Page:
Federal Reserve Chairman Jerome Powell has indicated that the bank will begin raising interest rates this month despite the uncertainty surrounding the Ukraine crisis, with key Wall Street indices rising open yesterday.
The Dow Jones Industrial Average rose 84.56 points, or 0.25 percent, to 33,379.51 points, according to Reuters. The Standard & Poor’s 500 Index was up 16.30 points, or 0.38 percent, at 4,322.56 points, while the Nasdaq Composite was up 65.07 points, or 0.48 percent, at 13,597.53 points.
On the other hand, European stocks recovered from the slump in early trade and ended higher yesterday, with rising commodity prices leading to a rise in shares of energy and mining companies. Russia’s intervention in Ukraine.
The pan-European Stoxx 600 index ended 0.9 percent higher yesterday. The oil and gas index rose 4.1 percent after Brent crude crossed $ 110 a barrel for the first time since 2014.
Mining stocks also rose 2.3 percent as prices of metals, including copper and aluminum, rose.
The Stoxx 600 index fell more than 2 percent yesterday, losing about 8 percent so far this year amid concerns about the global economic impact of Western sanctions on Russia.
The euro zone banks’ index rose 1.4 percent after falling to its lowest level in almost 11 months.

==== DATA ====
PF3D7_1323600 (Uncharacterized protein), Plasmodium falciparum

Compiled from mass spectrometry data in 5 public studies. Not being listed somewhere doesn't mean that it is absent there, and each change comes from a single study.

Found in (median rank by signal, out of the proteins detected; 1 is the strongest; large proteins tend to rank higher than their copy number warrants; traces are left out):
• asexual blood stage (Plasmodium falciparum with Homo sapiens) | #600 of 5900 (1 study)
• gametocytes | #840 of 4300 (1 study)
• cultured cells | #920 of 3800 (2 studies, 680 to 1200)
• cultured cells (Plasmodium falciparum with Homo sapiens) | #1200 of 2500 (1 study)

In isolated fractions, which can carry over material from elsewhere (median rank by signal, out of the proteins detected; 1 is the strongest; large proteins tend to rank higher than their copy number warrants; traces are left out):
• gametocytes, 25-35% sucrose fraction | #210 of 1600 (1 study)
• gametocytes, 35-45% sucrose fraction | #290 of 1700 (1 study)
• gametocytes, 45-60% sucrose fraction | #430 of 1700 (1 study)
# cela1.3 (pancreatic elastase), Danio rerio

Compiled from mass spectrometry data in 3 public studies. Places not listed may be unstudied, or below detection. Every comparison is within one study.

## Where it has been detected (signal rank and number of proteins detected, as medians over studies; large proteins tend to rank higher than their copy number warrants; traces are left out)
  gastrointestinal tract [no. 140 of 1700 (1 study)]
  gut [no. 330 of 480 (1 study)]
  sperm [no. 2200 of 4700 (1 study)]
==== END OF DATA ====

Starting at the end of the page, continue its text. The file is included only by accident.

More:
Shares of automakers fell 1.6 percent after the Russian invasion, which forced them to shut down suppliers in western Ukraine and cut production, causing difficulties in obtaining vital electrical connectors.
In Asia, Japanese stocks fell yesterday after a three-session meeting, amid fears that the impact of Western sanctions on Russia would increase after the intervention in Ukraine.
The Nikkei index was down 1.68 percent at 26,393.03 points and the broader topic index was down 1.96 percent at 1859.94 points.
Global sanctions on Russia prompted a group of large corporations to announce their suspension or exit from the country.
ExxonMobil said it was withdrawing from its operations in Russia, including in oil-producing sectors, following similar decisions by companies such as PP, Shell and Norway’s Equinor.
In Tokyo, technology stocks fell sharply on the Nikkei index, while electronic chip maker Tokyo Electron fell 1.99 percent, while robotics maker Fanuc fell 3.64 percent. Daikin Industries fell 3.75 percent.
The insurance companies sector was one of the worst performing in the subsidiary sector, as U.S. Treasury revenue fell to its lowest level in eight weeks.
T&D Holdings fell 6.31 percent, while Toy-Ichi Life Holdings fell 5.21 percent.
The oil export companies sector rose 7.06 percent after the price of a barrel of oil crossed $ 100.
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